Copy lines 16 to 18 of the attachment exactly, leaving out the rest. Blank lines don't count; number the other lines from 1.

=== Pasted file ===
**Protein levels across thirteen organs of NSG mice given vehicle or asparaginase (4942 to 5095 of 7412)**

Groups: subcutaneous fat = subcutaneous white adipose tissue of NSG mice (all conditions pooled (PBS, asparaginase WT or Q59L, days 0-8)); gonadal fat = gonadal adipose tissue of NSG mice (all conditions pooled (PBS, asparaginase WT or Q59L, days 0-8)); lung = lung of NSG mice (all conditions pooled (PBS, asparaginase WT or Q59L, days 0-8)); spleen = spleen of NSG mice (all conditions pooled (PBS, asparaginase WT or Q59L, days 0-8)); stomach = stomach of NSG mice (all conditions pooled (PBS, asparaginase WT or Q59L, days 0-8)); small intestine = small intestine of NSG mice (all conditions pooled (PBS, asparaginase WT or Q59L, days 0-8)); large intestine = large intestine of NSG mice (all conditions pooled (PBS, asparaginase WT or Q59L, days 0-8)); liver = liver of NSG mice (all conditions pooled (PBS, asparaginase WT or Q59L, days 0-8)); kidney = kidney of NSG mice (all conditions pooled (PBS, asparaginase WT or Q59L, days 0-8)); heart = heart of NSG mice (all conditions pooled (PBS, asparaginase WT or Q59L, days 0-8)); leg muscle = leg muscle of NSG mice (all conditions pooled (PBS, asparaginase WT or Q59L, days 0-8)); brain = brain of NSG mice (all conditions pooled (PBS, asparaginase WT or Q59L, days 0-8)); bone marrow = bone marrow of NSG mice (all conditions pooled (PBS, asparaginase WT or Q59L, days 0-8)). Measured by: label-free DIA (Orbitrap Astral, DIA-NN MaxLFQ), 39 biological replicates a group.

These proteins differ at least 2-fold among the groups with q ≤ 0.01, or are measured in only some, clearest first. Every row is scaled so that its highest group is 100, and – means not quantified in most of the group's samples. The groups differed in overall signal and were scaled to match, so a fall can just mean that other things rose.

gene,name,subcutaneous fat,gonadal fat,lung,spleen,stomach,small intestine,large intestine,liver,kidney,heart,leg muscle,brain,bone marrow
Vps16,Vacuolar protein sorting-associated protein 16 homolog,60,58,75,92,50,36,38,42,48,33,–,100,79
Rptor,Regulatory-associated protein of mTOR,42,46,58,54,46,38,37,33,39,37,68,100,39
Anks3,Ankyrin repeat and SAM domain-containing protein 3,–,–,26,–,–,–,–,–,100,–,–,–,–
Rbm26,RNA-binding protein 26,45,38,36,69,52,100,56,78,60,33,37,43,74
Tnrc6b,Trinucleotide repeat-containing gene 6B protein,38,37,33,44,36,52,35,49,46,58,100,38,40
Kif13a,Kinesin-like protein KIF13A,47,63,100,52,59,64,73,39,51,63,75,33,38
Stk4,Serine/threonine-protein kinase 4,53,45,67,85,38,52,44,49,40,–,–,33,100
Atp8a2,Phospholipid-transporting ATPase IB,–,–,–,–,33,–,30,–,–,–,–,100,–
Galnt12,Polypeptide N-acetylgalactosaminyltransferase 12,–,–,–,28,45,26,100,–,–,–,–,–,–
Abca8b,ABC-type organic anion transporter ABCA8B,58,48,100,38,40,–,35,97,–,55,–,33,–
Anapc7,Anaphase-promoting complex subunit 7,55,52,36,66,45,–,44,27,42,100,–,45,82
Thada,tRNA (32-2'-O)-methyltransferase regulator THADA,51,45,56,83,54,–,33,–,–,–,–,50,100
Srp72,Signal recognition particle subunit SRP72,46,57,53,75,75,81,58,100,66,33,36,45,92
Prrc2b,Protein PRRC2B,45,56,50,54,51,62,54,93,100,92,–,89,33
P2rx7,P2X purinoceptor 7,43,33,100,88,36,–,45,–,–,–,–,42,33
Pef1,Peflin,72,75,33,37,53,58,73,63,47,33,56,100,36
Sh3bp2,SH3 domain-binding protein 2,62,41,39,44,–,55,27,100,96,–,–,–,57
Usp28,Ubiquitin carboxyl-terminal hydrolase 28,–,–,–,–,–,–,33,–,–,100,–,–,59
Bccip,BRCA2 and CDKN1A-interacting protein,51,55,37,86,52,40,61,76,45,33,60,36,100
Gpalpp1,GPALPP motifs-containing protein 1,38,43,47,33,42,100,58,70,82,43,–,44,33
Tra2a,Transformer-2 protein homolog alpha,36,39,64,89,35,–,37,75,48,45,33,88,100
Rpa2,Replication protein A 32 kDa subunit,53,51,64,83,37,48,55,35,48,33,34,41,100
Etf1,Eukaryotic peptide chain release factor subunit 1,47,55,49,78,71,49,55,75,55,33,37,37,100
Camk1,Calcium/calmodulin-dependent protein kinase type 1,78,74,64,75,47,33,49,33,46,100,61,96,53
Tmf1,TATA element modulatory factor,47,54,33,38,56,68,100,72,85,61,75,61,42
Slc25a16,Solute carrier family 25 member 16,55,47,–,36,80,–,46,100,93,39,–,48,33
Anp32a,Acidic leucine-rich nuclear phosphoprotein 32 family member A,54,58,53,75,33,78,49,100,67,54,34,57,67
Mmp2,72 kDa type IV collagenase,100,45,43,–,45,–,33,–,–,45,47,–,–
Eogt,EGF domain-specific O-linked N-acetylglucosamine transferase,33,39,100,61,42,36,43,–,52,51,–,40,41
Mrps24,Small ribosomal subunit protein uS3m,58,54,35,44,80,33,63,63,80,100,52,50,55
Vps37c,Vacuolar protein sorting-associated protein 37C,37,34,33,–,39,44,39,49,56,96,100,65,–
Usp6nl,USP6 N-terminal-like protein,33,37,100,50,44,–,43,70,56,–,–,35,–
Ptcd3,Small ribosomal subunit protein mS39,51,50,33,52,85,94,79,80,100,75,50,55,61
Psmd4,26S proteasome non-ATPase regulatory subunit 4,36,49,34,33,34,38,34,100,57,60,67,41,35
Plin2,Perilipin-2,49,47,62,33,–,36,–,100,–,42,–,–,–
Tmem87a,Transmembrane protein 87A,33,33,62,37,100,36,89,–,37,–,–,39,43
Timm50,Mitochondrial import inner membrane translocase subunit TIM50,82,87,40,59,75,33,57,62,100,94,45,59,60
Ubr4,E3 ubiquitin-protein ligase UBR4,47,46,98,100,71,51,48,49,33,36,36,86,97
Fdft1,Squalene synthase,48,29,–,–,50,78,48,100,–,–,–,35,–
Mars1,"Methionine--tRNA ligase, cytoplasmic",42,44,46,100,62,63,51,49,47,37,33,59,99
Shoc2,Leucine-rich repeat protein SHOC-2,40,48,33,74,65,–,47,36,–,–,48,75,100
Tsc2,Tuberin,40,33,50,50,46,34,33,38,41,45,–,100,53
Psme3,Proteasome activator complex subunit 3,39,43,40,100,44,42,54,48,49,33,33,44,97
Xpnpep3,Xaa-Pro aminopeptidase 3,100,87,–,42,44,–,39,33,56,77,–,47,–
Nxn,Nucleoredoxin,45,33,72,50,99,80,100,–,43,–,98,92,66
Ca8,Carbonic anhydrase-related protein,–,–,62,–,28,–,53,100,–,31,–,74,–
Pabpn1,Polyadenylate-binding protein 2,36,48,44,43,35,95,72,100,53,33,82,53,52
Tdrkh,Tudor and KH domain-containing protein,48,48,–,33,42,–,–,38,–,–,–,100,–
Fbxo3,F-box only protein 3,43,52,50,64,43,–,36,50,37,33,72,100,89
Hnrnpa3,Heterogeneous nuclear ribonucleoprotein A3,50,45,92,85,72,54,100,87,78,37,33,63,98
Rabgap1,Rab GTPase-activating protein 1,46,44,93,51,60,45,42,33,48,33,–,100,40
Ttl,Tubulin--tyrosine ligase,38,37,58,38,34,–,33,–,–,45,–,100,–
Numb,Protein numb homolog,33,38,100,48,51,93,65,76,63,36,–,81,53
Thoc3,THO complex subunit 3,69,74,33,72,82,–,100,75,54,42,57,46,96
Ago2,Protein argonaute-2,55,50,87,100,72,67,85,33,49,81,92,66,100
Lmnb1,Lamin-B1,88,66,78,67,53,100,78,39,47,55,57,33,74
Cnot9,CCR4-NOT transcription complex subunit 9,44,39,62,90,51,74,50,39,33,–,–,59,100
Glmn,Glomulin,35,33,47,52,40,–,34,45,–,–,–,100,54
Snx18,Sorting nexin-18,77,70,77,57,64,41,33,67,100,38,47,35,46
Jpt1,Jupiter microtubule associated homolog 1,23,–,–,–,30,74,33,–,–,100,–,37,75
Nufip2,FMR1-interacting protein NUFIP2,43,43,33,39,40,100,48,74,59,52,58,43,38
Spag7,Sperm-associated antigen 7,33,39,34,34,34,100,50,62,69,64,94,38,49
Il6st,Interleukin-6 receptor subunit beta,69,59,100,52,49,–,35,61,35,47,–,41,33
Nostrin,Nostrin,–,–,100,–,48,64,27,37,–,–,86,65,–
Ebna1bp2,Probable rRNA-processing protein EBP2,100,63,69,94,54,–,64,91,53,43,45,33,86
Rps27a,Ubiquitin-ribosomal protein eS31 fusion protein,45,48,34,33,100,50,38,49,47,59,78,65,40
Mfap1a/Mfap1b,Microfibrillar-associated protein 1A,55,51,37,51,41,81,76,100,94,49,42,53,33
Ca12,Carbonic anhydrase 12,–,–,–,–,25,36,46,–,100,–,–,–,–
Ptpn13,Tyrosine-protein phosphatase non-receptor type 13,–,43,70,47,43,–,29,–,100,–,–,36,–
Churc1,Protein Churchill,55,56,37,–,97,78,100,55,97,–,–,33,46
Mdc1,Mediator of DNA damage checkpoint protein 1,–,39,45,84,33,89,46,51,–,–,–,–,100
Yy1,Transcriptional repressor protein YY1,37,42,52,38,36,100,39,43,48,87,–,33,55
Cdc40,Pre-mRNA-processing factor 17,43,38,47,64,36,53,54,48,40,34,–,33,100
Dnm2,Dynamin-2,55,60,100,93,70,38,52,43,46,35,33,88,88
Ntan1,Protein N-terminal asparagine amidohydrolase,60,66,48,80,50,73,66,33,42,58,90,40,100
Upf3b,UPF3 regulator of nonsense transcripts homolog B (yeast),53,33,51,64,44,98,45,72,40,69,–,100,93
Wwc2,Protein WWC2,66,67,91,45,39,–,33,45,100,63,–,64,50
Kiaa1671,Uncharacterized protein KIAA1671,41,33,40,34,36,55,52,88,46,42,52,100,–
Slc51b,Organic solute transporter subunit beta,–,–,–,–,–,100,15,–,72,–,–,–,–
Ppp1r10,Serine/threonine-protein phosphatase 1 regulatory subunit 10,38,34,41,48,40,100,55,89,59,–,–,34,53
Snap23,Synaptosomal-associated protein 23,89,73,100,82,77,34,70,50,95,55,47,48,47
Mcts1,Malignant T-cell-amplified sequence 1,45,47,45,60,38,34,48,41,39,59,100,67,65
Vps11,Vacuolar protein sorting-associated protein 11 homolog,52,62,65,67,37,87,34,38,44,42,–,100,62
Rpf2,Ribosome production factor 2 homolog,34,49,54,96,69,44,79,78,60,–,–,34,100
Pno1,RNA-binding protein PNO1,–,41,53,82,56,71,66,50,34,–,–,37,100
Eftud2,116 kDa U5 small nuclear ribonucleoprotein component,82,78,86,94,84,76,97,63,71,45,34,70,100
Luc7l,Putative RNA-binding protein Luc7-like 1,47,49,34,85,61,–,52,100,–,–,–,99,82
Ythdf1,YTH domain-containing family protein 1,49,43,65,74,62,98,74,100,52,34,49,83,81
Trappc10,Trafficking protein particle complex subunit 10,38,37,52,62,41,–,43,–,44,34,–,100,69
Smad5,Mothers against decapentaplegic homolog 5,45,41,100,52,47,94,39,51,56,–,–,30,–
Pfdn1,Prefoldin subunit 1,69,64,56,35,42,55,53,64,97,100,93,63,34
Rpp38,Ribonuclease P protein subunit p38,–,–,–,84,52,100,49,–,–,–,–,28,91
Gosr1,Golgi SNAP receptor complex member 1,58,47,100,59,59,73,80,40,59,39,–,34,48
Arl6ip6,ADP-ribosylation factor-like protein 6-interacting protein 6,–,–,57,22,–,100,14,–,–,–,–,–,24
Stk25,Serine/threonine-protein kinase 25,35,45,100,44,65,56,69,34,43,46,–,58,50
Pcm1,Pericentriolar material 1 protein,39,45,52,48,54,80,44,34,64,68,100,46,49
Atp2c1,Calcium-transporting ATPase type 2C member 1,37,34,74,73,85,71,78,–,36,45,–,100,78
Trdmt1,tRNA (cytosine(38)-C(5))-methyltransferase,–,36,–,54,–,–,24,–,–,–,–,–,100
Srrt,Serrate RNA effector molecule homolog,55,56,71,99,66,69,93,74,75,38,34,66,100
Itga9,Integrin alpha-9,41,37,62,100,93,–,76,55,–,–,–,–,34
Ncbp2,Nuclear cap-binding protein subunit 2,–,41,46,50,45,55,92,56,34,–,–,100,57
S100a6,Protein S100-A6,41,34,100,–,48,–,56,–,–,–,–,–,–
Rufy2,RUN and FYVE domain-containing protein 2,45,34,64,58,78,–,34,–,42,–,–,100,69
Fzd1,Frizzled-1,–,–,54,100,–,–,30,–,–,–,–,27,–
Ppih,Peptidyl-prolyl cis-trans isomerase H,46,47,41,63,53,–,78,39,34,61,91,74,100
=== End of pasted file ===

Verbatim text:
Thada,tRNA (32-2'-O)-methyltransferase regulator THADA,51,45,56,83,54,–,33,–,–,–,–,50,100
Srp72,Signal recognition particle subunit SRP72,46,57,53,75,75,81,58,100,66,33,36,45,92
Prrc2b,Protein PRRC2B,45,56,50,54,51,62,54,93,100,92,–,89,33